News Speak 1
January 3, 1991
The White House has confirmed what everyone already knew: that the current economic downturn will be over by summer. There have been differences among economic advisers over whether the country has entered a slowdown, but all are agreed the worst is over.
The President has issued a new, tougher, more manly and yet flexible ultimatum to the Iraqis, allowing them to choose their own appointment for a meeting with the US, anytime between noon and 8:30 on January 12.
Meanwhile, Iraq has released a document purporting to show that the crisis was deliberately provoked by the CIA in collusion with Emir of Kuwait. The document is an alleged report on meetings between CIA and Kuwaiti officials planning economic warfare against Iraq. The CIA has branded the document a fake, saying “We ought to know.”
And the struggle continues between Congress and the executive branch over who has the power to make war. The President insists he must have the leeway to act quickly in the face of any Iraqi provocation we may luck into.
Meanwhile, the FBI has ordered a close watch on suspected terrorist organizations, students linked to terrorist groups, and significant others of students with ties to organizations that are now or may have ever been sympathetic to the philosophical goals espoused by some terrorists, or anyone with a thick accent.
With the US death toll from crashing copters, steam leaks and misdirected friendly fire approaching 100, hopes have risen that we may not actually have to go to war in the Gulf to get the usual result.
California Governor-elect Pete Wilson has chosen Orange County pal John Seymour to succeed him in the $20 million position of US Senator. The job costs $20 million to procure, but pays considerably less, on the books.
The Bush administration has toned down its proposed national energy plan, eliminating radical provisions such as higher gas mileage requirements. President Bush has been said by insiders to be pro-business.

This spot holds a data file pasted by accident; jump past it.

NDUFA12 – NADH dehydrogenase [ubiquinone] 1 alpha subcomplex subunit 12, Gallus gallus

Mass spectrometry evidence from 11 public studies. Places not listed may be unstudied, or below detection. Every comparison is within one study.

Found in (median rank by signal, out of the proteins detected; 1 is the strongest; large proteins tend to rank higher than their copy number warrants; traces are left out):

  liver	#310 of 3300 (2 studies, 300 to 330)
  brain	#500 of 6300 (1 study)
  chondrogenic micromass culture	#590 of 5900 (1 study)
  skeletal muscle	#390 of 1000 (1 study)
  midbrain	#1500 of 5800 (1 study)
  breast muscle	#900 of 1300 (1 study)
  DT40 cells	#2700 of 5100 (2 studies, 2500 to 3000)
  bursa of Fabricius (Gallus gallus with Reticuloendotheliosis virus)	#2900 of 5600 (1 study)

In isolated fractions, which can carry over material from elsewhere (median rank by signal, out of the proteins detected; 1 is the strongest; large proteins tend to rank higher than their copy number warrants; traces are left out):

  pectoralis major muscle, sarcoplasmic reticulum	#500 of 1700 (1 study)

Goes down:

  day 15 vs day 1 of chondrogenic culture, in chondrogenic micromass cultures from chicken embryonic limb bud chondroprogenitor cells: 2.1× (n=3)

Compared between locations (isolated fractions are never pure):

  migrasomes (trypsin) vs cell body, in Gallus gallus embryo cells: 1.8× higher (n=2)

Vice President Quayle, who recently completed his first military tour of duty overseas, says he will continue to play golf at suburban Washington’s Burning Tree Country Club even though it bars women from its course. Mr. Quayle said he thought the rule might change sometime but he had little influence and that he respected local traditions and would not let his wife drive there or in Saudi Arabia. Reporters declined to question the Vice President on his decision, as a courtesy to the public.
January 11, 1991
As the United Nations secretary-general met with Saddam Hussein, Congress voted to give President Bush permission to destroy Kuwait in order to save it. British Prime Minister John Major says Saddam Hussein still has time to rethink. President Bush, however, is said to have a full schedule. Secretary of State Baker said there had been no movement on the Iraqis’ part, except for their proposal of an “Arab solution,” which no one takes seriously, least of all Mr. Baker.
Monday was Veteran’s Day, but the parade passed with little notice, since people have become accustomed to seeing veterans on the streets.
Louisiana gubernatorial candidate David Duke has repeated that he repudiates his past. He remains active in the National Association for the Advancement of White People, but he has promised to repudiate that as well, as soon as it is in his past.